Don’t plan a buy-to-let funeral – Build to Rent could actually herald a rebirth
Is buy-to-let an endangered species? Is it already extinct? Property investment activity has been gathering pace for some years but fears persist that we have passed the peak.
Figures from Paragon issued in 2014 showed that the private rental market in 1994 contained ‘tens of thousands’ of landlords. Fast forward to today and there are more than 2 million private landlords owning in excess of 5 million buy-to-let properties. If you plotted the growth on a chart, you’d see that the number of landlords has steeply increased year-on-year since 2002.
Speculators, however, are suggesting we have reached the top step of buy-to-let – the stair of despair – with the industry peering into an abyss following the new 3% second home stamp duty levy and a duo of less favourable tax relief measures. While amusing tales of all-night shifts in estate agencies and conveyancing firms during the last week of March filled the property pages, they have been replaced by stark warnings about the dumping of property stock by landlords, constricted rental supply, rising rents and alarmingly silent phones post 1st April. The timing was no fool’s joke.
I’ve tried to read every scrap of coverage and every online article to see what my fellow property experts make of buy-to-let’s current and future state of health. What startled me was the oversight of Build to Rent. Much emphasis has been placed on the exit of landlords from the PRS (leading to less choice for tenants) and the projection that remaining landlords will hike rents in order to cover rising costs. Even The Daily Telegraph and the Financial Times chose not to report about the biggest PRS initiative since the 1988 Housing Act.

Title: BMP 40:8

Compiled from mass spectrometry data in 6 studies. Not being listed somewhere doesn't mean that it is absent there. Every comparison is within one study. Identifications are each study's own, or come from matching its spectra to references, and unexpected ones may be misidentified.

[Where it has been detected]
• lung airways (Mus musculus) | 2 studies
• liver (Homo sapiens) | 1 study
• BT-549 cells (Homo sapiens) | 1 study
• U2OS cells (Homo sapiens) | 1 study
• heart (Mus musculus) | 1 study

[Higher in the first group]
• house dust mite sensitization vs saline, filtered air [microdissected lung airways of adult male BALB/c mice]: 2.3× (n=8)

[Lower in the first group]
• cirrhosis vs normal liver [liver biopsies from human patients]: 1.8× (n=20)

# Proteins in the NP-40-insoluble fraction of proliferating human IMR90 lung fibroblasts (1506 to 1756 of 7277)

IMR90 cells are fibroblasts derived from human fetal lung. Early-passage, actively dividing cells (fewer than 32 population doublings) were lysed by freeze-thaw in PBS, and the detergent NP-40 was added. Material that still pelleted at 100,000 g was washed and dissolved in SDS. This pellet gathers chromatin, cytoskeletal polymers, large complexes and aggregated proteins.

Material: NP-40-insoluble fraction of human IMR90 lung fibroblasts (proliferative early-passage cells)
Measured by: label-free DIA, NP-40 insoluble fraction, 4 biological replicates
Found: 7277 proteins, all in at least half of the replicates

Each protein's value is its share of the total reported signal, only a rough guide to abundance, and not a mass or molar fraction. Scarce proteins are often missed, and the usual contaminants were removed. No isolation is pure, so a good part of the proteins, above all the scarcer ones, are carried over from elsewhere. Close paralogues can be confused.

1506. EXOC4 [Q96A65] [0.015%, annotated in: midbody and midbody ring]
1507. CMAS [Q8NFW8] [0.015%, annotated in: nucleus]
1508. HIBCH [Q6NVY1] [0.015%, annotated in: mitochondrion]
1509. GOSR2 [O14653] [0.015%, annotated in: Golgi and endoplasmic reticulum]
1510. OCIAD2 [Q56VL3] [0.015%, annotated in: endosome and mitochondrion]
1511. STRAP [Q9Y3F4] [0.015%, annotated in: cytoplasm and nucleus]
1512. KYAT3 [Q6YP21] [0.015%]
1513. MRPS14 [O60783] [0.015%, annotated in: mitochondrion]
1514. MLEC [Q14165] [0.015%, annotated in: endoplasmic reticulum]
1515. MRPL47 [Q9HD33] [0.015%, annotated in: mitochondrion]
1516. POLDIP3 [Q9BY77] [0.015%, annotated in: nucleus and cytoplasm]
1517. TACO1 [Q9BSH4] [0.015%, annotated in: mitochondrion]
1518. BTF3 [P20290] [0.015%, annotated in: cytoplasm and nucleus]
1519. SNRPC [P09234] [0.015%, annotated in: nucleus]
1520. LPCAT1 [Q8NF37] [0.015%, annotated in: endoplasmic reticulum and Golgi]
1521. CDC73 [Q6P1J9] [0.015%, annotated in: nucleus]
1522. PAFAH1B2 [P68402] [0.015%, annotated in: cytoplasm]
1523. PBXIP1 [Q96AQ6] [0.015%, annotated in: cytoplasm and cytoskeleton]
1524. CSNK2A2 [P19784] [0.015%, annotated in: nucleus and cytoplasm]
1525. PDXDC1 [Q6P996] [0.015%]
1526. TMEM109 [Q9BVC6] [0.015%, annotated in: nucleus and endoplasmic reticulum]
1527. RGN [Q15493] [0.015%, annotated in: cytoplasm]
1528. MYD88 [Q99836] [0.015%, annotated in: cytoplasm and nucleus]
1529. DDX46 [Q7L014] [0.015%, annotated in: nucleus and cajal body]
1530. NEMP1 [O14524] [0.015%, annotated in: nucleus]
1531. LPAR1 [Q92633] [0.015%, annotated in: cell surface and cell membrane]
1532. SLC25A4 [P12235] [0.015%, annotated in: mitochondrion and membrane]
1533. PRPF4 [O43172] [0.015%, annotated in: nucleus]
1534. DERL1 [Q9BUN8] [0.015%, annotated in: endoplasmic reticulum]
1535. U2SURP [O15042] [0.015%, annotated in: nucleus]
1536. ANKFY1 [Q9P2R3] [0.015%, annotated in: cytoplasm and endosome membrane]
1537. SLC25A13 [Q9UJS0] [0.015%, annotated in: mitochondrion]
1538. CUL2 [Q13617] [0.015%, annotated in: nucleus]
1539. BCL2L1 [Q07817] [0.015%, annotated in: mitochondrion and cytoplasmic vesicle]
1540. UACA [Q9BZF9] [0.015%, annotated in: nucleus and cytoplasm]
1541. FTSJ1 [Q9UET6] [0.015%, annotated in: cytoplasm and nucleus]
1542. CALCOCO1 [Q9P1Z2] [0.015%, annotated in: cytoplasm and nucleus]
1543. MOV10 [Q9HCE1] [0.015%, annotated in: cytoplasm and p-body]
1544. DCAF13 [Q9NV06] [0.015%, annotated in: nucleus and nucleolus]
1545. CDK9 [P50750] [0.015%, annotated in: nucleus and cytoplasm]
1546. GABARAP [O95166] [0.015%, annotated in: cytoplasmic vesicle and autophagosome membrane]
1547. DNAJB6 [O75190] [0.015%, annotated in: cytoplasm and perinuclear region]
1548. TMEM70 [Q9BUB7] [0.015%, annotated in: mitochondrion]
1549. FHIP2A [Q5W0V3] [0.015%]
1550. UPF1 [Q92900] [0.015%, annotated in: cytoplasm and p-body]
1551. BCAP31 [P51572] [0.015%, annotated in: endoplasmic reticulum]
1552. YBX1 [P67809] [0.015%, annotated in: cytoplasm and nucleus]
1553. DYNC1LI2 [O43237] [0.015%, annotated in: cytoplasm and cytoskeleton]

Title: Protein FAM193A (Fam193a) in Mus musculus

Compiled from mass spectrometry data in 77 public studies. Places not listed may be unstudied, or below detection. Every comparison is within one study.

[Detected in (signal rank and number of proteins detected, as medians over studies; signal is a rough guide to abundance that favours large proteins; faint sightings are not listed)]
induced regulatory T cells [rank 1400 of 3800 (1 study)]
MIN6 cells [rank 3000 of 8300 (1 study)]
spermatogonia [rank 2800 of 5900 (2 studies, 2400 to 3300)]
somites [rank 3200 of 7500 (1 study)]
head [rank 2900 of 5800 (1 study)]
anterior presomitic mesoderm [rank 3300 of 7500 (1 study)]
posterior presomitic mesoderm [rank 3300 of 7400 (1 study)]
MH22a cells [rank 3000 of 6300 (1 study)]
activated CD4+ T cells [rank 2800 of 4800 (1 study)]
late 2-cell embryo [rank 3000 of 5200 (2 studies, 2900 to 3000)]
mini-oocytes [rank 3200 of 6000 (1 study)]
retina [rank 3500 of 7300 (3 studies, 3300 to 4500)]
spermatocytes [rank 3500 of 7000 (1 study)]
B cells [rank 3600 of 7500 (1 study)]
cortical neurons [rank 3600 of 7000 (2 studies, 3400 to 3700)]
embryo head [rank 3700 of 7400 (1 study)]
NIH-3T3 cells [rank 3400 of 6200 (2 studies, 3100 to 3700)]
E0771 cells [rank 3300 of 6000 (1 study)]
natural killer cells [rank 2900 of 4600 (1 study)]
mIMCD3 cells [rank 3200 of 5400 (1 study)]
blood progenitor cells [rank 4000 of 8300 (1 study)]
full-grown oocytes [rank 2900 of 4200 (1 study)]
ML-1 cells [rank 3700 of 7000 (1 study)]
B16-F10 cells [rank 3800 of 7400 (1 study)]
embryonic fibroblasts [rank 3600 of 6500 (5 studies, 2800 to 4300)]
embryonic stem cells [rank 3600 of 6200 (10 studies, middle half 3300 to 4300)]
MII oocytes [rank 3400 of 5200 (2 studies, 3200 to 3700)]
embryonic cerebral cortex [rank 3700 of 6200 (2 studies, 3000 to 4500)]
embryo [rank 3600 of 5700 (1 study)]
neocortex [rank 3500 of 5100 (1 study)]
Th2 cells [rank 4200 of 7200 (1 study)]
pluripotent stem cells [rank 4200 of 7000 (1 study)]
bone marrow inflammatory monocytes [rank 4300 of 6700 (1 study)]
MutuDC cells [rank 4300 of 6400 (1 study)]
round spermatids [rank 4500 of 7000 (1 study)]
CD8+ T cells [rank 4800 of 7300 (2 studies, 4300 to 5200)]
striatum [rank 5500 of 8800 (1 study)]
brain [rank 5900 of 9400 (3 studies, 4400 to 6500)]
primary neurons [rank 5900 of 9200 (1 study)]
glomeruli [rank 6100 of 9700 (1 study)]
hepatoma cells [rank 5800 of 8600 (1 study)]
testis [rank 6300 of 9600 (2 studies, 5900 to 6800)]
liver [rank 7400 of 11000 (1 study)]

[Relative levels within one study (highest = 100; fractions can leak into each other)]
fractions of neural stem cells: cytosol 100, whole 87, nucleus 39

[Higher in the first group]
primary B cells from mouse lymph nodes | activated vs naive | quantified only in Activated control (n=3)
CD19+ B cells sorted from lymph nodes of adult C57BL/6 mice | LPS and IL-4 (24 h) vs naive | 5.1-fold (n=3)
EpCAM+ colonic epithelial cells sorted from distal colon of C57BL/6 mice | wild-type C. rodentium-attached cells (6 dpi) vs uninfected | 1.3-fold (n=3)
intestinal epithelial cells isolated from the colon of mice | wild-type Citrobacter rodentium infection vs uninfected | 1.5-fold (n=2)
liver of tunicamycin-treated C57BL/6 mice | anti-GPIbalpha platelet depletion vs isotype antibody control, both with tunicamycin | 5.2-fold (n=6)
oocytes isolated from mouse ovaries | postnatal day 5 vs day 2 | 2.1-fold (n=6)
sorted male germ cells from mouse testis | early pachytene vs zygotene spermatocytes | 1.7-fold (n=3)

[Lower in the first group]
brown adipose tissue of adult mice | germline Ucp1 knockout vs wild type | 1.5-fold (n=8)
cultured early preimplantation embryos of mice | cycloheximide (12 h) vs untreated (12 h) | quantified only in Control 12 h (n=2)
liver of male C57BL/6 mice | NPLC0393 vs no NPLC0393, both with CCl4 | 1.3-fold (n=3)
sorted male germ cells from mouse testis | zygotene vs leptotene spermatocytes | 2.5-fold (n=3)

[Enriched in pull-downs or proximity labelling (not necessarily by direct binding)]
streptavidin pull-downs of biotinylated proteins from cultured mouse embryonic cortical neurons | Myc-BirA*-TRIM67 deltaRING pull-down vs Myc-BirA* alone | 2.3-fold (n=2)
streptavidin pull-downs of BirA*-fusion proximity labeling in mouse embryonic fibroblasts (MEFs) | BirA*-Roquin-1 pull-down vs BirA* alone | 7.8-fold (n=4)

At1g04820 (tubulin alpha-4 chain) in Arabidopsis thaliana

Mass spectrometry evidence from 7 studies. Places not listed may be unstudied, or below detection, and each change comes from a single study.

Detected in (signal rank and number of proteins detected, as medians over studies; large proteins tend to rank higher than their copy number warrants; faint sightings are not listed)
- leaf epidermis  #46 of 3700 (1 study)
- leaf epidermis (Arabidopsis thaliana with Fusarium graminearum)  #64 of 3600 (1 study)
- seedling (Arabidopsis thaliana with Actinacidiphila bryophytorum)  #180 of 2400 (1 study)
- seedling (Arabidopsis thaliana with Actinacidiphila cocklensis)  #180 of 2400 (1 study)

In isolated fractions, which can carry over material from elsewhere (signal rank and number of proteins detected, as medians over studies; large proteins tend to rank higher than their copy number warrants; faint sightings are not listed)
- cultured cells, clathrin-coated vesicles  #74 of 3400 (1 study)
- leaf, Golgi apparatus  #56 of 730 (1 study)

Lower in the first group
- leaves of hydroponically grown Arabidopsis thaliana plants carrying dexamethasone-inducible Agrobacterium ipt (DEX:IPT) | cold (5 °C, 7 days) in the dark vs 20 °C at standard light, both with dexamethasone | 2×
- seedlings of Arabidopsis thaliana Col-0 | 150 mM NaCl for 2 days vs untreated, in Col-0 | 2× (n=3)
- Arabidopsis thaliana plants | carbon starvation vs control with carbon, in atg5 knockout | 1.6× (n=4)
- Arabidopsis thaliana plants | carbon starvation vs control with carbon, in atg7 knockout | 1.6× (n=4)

Quite the opposite might happen in the buy-to-let market. There’s potential for a deluge of rental properties, with more than 30,000 Build to Rent units already under construction or with planning permission in London alone. Essentially there will be increased choice for tenants and competitive (perhaps even lower) rents. What’s more, there should be an abundance of business opportunities for letting agents and property managers who market themselves to REITs, funds and organisations involved in Build to Rent. It’s not the end of a buy-to-let peak – it’s the start of a new one.